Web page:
I Bud Neill: Glasgow's best-loved cartoonist. the late Bud Neill creator of west coast cowboy Lobey Dosser and his arch enemy Rank Bajin will be remembered at a special event at the OFT on Thurs 1-1 at b.30pm. Following a screening of Murray and Barbara Grigor's Budgies Repaired .S'aturdays a documentary made for Scottish Television. featuring Neill‘s friends and fans. including Russell Hunter and Billy Connolly —- an illustrated talk by Murray Grigor and artist George Wyllie will examine the cartoonist's obsession with the Wild West.

I Tartan Shorts: Hot on the heels of Latin For A Dark Room (featured last issue in The List). the two other projects selected for this year‘s Scottish Film Production Fund/BBC Scotland Tartan Shorts scheme began filming in Glasgow this week. Learning The Tranee stars newcomer Fiona Kennedy as a young girl wishing for revenge on her dog-lighting father. and marks the screen debut of writer Kathy Crornbie. whose theatre work includes Lambruseo Nights and Moat/ring Off. Learning The Trance is directed by Morag Fullerton. former Artistic Director of Borderline Theatre. and is produced by Julie Fraser. Katrin Cartlidge. who won the European Actress ()f The Year Award for her performance in Naked joins the cast of Naranee. which was inspired. according to writer Toby Cumow. by conflicts in former Yugoslavia.

3 Directed by Pat Harkins. it is produced 1 by Jo Spreckley and John McVay of Small Wonder Films. Location reports on both shorts will be featured in forthcoming issues of The List.

ill going strn

The people and landscapes of Scotland have rarely been such affectionate charm as in Powell and Pressburger’s I Know Where I’m Going, which was first released 50 years ago. On Wednesday 13, it receives a rare screening at the Edinburgh Filmhouse, along with local filmmaker Mark Cousins’s short documentary on the legacy of the film, which includes comments from cast members, aficionado Martin Scorsese and the inhabitants of Mull. After the screening, there will be an audience discussion. (AM)

captured on film with

it may only be in its second year. but the Scottish Student Video Festival is already shaping up to be one of the more important hunting grounds for new talent on the Scottish frlrn calendar. The shift of venue westwards to Glasgow isn't the only development for the 1994 event. which takes place on the campus of Glasgow University from 22-—-24 April; this year. the screenings are augmented by a series of practical workshops and The Post Office has also stepped in to sponsor two major prizes. continuing its laudable support for cutting-edge filmmaking in Scotland.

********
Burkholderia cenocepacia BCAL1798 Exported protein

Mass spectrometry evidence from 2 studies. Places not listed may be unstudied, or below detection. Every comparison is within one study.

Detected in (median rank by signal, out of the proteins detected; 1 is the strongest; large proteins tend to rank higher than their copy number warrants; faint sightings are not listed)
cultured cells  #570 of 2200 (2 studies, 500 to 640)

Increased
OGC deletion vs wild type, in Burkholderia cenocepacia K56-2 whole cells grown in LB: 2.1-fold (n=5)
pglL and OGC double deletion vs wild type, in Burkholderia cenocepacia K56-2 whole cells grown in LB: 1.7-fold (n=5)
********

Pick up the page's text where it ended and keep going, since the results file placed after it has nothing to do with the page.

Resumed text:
The work of students on the film. video and animation courses at Scotland's colleges has grown in stature over the past few years. more

I l L 16 The List 8—21 April 1994

Video premieres

than holding its own at intemational festivals. Many ofthe films that will become major talking points on the circuit in the next twelve months will be premiered here in a series of screenings arranged by genre over the weekend ofthe festival. The four master workshops will also ensure that the festival plays a practical role in furthering professionalism throughout the industry in Scotland. as specialists cover key areas such as sound. directing and editing.

Further details on the exact content of the workshops and the screenings is available from Emma Glassar on ()41 339 8541 (ext 30). do Glasgow University Student Television. John McIntyre Building. University Avenue. Glasgow G12 800. (AM)


Regardless of the impact Philadelphia may or may not have on mainstream audiences, gay cinema is breaking out of its festival confines simply because some of the most challenging and entertaining independent movies of recent years come under the gay banner. For some time now, video label Dangerous To Know has been bringing the likes of Pink Narcissus and the Boys [in Film/Lesbian Lycra Shorts compilations to the shelves, and in fact the company has a film of its own What Becomes Of The Broken Hearted - in ore-production.

The latest releases from this label consist of the compelling two-handed interrogation drama Being At Home With Claude (18, £14.99), in which a Canadian policeman tries to discover the motives behind a young gay hustler’s murder of his lover. Forbidden Love (tbc, £14.99) contrasts the often hilarious eye-witness stories of Canadian lesbians in the 503 and 60s with the unbridled passions of a